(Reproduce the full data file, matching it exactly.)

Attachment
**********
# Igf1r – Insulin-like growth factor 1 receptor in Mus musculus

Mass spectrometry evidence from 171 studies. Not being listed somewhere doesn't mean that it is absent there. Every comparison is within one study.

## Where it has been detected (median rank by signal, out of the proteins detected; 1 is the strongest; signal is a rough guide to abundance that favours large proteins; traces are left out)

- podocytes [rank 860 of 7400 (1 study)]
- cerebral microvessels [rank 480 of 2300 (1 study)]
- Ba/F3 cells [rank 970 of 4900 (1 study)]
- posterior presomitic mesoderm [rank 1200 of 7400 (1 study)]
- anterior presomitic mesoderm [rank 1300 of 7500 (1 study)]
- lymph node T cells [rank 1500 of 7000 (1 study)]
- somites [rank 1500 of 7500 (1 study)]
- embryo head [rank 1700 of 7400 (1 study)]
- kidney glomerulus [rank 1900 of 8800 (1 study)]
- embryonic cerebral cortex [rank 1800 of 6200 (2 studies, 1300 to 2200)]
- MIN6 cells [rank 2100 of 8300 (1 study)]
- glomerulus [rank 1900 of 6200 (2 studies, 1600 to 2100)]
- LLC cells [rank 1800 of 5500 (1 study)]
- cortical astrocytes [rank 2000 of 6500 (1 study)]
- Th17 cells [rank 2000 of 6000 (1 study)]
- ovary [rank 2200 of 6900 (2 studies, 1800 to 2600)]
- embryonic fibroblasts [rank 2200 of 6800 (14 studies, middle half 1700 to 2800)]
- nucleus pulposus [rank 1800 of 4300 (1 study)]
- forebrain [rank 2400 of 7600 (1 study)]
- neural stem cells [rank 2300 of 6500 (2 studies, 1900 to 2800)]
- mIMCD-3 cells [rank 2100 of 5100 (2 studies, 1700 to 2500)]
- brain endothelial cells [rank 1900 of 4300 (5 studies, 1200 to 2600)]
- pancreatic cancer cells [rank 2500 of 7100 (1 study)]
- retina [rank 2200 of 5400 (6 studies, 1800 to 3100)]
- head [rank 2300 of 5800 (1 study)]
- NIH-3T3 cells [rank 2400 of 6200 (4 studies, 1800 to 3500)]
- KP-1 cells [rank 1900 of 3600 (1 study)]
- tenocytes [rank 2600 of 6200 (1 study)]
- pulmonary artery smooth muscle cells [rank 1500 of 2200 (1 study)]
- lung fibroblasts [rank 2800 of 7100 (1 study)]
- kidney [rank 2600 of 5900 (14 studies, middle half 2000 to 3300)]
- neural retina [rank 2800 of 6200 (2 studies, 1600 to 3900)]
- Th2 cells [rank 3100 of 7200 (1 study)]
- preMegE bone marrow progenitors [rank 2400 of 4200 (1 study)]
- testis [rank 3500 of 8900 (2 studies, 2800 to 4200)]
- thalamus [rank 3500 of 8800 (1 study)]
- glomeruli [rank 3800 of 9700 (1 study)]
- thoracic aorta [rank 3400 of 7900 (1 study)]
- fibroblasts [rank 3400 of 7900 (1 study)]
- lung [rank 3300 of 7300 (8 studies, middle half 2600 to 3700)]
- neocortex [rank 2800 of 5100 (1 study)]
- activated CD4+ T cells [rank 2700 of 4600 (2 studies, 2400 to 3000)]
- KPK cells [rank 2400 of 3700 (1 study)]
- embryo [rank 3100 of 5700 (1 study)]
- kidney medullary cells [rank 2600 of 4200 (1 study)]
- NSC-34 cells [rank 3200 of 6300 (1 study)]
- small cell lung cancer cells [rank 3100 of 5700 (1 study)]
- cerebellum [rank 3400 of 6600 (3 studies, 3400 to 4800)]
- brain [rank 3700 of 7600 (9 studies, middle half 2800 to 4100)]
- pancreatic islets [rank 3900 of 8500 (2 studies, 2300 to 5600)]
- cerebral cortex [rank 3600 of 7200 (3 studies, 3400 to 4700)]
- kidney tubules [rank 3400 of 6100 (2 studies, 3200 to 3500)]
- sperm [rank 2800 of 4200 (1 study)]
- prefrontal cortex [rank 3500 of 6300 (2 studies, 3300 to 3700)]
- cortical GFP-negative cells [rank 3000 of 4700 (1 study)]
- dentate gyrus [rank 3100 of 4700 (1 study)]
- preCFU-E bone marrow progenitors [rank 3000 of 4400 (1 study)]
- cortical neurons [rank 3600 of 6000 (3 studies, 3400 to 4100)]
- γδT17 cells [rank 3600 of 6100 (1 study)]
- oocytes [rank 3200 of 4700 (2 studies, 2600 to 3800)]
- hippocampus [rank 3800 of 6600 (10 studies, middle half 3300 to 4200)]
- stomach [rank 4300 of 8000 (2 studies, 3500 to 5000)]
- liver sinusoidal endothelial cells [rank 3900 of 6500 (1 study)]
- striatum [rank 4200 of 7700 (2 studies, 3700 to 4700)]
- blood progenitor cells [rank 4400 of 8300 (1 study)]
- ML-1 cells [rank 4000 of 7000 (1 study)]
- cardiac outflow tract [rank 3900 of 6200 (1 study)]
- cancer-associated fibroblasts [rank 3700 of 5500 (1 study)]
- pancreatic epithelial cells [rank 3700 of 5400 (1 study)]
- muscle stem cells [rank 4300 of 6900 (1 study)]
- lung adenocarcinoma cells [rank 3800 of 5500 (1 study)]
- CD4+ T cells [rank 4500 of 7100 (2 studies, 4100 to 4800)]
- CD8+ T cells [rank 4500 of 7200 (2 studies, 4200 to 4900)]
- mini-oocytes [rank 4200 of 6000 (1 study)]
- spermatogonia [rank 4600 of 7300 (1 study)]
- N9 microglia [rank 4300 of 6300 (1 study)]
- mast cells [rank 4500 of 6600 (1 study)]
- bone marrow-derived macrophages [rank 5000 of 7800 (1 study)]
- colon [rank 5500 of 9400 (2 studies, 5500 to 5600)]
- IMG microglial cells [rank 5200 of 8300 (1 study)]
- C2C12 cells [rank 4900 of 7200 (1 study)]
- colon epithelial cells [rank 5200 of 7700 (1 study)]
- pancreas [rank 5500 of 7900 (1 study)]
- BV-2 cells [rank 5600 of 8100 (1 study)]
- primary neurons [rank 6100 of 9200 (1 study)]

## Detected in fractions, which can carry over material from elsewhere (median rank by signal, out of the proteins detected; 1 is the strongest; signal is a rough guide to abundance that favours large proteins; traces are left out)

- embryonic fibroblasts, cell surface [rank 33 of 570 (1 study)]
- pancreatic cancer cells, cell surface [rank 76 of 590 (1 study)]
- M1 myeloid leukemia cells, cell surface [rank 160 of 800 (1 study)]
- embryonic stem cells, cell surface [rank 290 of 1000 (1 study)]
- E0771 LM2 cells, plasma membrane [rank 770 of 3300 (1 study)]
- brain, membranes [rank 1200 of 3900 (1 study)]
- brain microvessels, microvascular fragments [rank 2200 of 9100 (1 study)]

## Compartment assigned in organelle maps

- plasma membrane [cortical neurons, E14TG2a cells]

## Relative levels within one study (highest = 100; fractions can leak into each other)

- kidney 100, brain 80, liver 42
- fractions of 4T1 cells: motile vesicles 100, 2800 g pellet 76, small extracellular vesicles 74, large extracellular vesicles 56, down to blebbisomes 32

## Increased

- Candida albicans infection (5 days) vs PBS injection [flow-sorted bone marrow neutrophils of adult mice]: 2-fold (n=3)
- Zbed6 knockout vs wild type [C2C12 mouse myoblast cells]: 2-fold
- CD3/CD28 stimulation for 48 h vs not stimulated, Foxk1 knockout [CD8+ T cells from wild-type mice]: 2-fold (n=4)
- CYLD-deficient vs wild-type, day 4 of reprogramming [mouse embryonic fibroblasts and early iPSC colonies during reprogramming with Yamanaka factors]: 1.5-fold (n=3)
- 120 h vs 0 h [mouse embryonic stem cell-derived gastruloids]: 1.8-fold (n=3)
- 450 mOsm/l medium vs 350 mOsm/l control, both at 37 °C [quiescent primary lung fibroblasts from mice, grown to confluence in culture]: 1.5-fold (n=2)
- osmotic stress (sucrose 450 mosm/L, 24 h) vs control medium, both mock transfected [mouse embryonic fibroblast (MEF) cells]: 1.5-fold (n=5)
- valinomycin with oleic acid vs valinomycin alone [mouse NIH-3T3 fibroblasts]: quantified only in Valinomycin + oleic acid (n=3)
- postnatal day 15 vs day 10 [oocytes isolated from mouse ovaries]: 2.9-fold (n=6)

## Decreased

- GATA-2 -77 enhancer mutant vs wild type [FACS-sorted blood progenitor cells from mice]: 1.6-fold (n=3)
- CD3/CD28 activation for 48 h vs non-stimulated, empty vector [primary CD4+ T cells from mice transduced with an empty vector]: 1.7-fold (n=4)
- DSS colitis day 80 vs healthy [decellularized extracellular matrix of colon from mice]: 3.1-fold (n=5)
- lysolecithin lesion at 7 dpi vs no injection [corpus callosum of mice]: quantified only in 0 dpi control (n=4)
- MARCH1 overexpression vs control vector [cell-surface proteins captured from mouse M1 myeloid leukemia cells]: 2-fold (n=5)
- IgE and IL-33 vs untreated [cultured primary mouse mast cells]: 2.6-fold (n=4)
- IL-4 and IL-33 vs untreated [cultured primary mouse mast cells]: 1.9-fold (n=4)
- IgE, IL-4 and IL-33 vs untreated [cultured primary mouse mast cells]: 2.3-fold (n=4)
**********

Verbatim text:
# Igf1r – Insulin-like growth factor 1 receptor in Mus musculus

Mass spectrometry evidence from 171 studies. Not being listed somewhere doesn't mean that it is absent there. Every comparison is within one study.

## Where it has been detected (median rank by signal, out of the proteins detected; 1 is the strongest; signal is a rough guide to abundance that favours large proteins; traces are left out)

- podocytes [rank 860 of 7400 (1 study)]
- cerebral microvessels [rank 480 of 2300 (1 study)]
- Ba/F3 cells [rank 970 of 4900 (1 study)]
- posterior presomitic mesoderm [rank 1200 of 7400 (1 study)]
- anterior presomitic mesoderm [rank 1300 of 7500 (1 study)]
- lymph node T cells [rank 1500 of 7000 (1 study)]
- somites [rank 1500 of 7500 (1 study)]
- embryo head [rank 1700 of 7400 (1 study)]
- kidney glomerulus [rank 1900 of 8800 (1 study)]
- embryonic cerebral cortex [rank 1800 of 6200 (2 studies, 1300 to 2200)]
- MIN6 cells [rank 2100 of 8300 (1 study)]
- glomerulus [rank 1900 of 6200 (2 studies, 1600 to 2100)]
- LLC cells [rank 1800 of 5500 (1 study)]
- cortical astrocytes [rank 2000 of 6500 (1 study)]
- Th17 cells [rank 2000 of 6000 (1 study)]
- ovary [rank 2200 of 6900 (2 studies, 1800 to 2600)]
- embryonic fibroblasts [rank 2200 of 6800 (14 studies, middle half 1700 to 2800)]
- nucleus pulposus [rank 1800 of 4300 (1 study)]
- forebrain [rank 2400 of 7600 (1 study)]
- neural stem cells [rank 2300 of 6500 (2 studies, 1900 to 2800)]
- mIMCD-3 cells [rank 2100 of 5100 (2 studies, 1700 to 2500)]
- brain endothelial cells [rank 1900 of 4300 (5 studies, 1200 to 2600)]
- pancreatic cancer cells [rank 2500 of 7100 (1 study)]
- retina [rank 2200 of 5400 (6 studies, 1800 to 3100)]
- head [rank 2300 of 5800 (1 study)]
- NIH-3T3 cells [rank 2400 of 6200 (4 studies, 1800 to 3500)]
- KP-1 cells [rank 1900 of 3600 (1 study)]
- tenocytes [rank 2600 of 6200 (1 study)]
- pulmonary artery smooth muscle cells [rank 1500 of 2200 (1 study)]
- lung fibroblasts [rank 2800 of 7100 (1 study)]
- kidney [rank 2600 of 5900 (14 studies, middle half 2000 to 3300)]
- neural retina [rank 2800 of 6200 (2 studies, 1600 to 3900)]
- Th2 cells [rank 3100 of 7200 (1 study)]
- preMegE bone marrow progenitors [rank 2400 of 4200 (1 study)]
- testis [rank 3500 of 8900 (2 studies, 2800 to 4200)]
- thalamus [rank 3500 of 8800 (1 study)]
- glomeruli [rank 3800 of 9700 (1 study)]
- thoracic aorta [rank 3400 of 7900 (1 study)]
- fibroblasts [rank 3400 of 7900 (1 study)]
- lung [rank 3300 of 7300 (8 studies, middle half 2600 to 3700)]
- neocortex [rank 2800 of 5100 (1 study)]
- activated CD4+ T cells [rank 2700 of 4600 (2 studies, 2400 to 3000)]
- KPK cells [rank 2400 of 3700 (1 study)]
- embryo [rank 3100 of 5700 (1 study)]
- kidney medullary cells [rank 2600 of 4200 (1 study)]
- NSC-34 cells [rank 3200 of 6300 (1 study)]
- small cell lung cancer cells [rank 3100 of 5700 (1 study)]
- cerebellum [rank 3400 of 6600 (3 studies, 3400 to 4800)]
- brain [rank 3700 of 7600 (9 studies, middle half 2800 to 4100)]
- pancreatic islets [rank 3900 of 8500 (2 studies, 2300 to 5600)]
- cerebral cortex [rank 3600 of 7200 (3 studies, 3400 to 4700)]
- kidney tubules [rank 3400 of 6100 (2 studies, 3200 to 3500)]
- sperm [rank 2800 of 4200 (1 study)]
- prefrontal cortex [rank 3500 of 6300 (2 studies, 3300 to 3700)]
- cortical GFP-negative cells [rank 3000 of 4700 (1 study)]
- dentate gyrus [rank 3100 of 4700 (1 study)]
- preCFU-E bone marrow progenitors [rank 3000 of 4400 (1 study)]
- cortical neurons [rank 3600 of 6000 (3 studies, 3400 to 4100)]
- γδT17 cells [rank 3600 of 6100 (1 study)]
- oocytes [rank 3200 of 4700 (2 studies, 2600 to 3800)]
- hippocampus [rank 3800 of 6600 (10 studies, middle half 3300 to 4200)]
- stomach [rank 4300 of 8000 (2 studies, 3500 to 5000)]
- liver sinusoidal endothelial cells [rank 3900 of 6500 (1 study)]
- striatum [rank 4200 of 7700 (2 studies, 3700 to 4700)]
- blood progenitor cells [rank 4400 of 8300 (1 study)]
- ML-1 cells [rank 4000 of 7000 (1 study)]
- cardiac outflow tract [rank 3900 of 6200 (1 study)]
- cancer-associated fibroblasts [rank 3700 of 5500 (1 study)]
- pancreatic epithelial cells [rank 3700 of 5400 (1 study)]
- muscle stem cells [rank 4300 of 6900 (1 study)]
- lung adenocarcinoma cells [rank 3800 of 5500 (1 study)]
- CD4+ T cells [rank 4500 of 7100 (2 studies, 4100 to 4800)]
- CD8+ T cells [rank 4500 of 7200 (2 studies, 4200 to 4900)]
- mini-oocytes [rank 4200 of 6000 (1 study)]
- spermatogonia [rank 4600 of 7300 (1 study)]
- N9 microglia [rank 4300 of 6300 (1 study)]
- mast cells [rank 4500 of 6600 (1 study)]
- bone marrow-derived macrophages [rank 5000 of 7800 (1 study)]
- colon [rank 5500 of 9400 (2 studies, 5500 to 5600)]
- IMG microglial cells [rank 5200 of 8300 (1 study)]
- C2C12 cells [rank 4900 of 7200 (1 study)]
- colon epithelial cells [rank 5200 of 7700 (1 study)]
- pancreas [rank 5500 of 7900 (1 study)]
- BV-2 cells [rank 5600 of 8100 (1 study)]
- primary neurons [rank 6100 of 9200 (1 study)]

## Detected in fractions, which can carry over material from elsewhere (median rank by signal, out of the proteins detected; 1 is the strongest; signal is a rough guide to abundance that favours large proteins; traces are left out)

- embryonic fibroblasts, cell surface [rank 33 of 570 (1 study)]
- pancreatic cancer cells, cell surface [rank 76 of 590 (1 study)]
- M1 myeloid leukemia cells, cell surface [rank 160 of 800 (1 study)]
- embryonic stem cells, cell surface [rank 290 of 1000 (1 study)]
- E0771 LM2 cells, plasma membrane [rank 770 of 3300 (1 study)]
- brain, membranes [rank 1200 of 3900 (1 study)]
- brain microvessels, microvascular fragments [rank 2200 of 9100 (1 study)]

## Compartment assigned in organelle maps

- plasma membrane [cortical neurons, E14TG2a cells]

## Relative levels within one study (highest = 100; fractions can leak into each other)

- kidney 100, brain 80, liver 42
- fractions of 4T1 cells: motile vesicles 100, 2800 g pellet 76, small extracellular vesicles 74, large extracellular vesicles 56, down to blebbisomes 32

## Increased

- Candida albicans infection (5 days) vs PBS injection [flow-sorted bone marrow neutrophils of adult mice]: 2-fold (n=3)
- Zbed6 knockout vs wild type [C2C12 mouse myoblast cells]: 2-fold
- CD3/CD28 stimulation for 48 h vs not stimulated, Foxk1 knockout [CD8+ T cells from wild-type mice]: 2-fold (n=4)
- CYLD-deficient vs wild-type, day 4 of reprogramming [mouse embryonic fibroblasts and early iPSC colonies during reprogramming with Yamanaka factors]: 1.5-fold (n=3)
- 120 h vs 0 h [mouse embryonic stem cell-derived gastruloids]: 1.8-fold (n=3)
- 450 mOsm/l medium vs 350 mOsm/l control, both at 37 °C [quiescent primary lung fibroblasts from mice, grown to confluence in culture]: 1.5-fold (n=2)
- osmotic stress (sucrose 450 mosm/L, 24 h) vs control medium, both mock transfected [mouse embryonic fibroblast (MEF) cells]: 1.5-fold (n=5)
- valinomycin with oleic acid vs valinomycin alone [mouse NIH-3T3 fibroblasts]: quantified only in Valinomycin + oleic acid (n=3)
- postnatal day 15 vs day 10 [oocytes isolated from mouse ovaries]: 2.9-fold (n=6)

## Decreased

- GATA-2 -77 enhancer mutant vs wild type [FACS-sorted blood progenitor cells from mice]: 1.6-fold (n=3)
- CD3/CD28 activation for 48 h vs non-stimulated, empty vector [primary CD4+ T cells from mice transduced with an empty vector]: 1.7-fold (n=4)
- DSS colitis day 80 vs healthy [decellularized extracellular matrix of colon from mice]: 3.1-fold (n=5)
- lysolecithin lesion at 7 dpi vs no injection [corpus callosum of mice]: quantified only in 0 dpi control (n=4)
- MARCH1 overexpression vs control vector [cell-surface proteins captured from mouse M1 myeloid leukemia cells]: 2-fold (n=5)
- IgE and IL-33 vs untreated [cultured primary mouse mast cells]: 2.6-fold (n=4)
- IL-4 and IL-33 vs untreated [cultured primary mouse mast cells]: 1.9-fold (n=4)
- IgE, IL-4 and IL-33 vs untreated [cultured primary mouse mast cells]: 2.3-fold (n=4)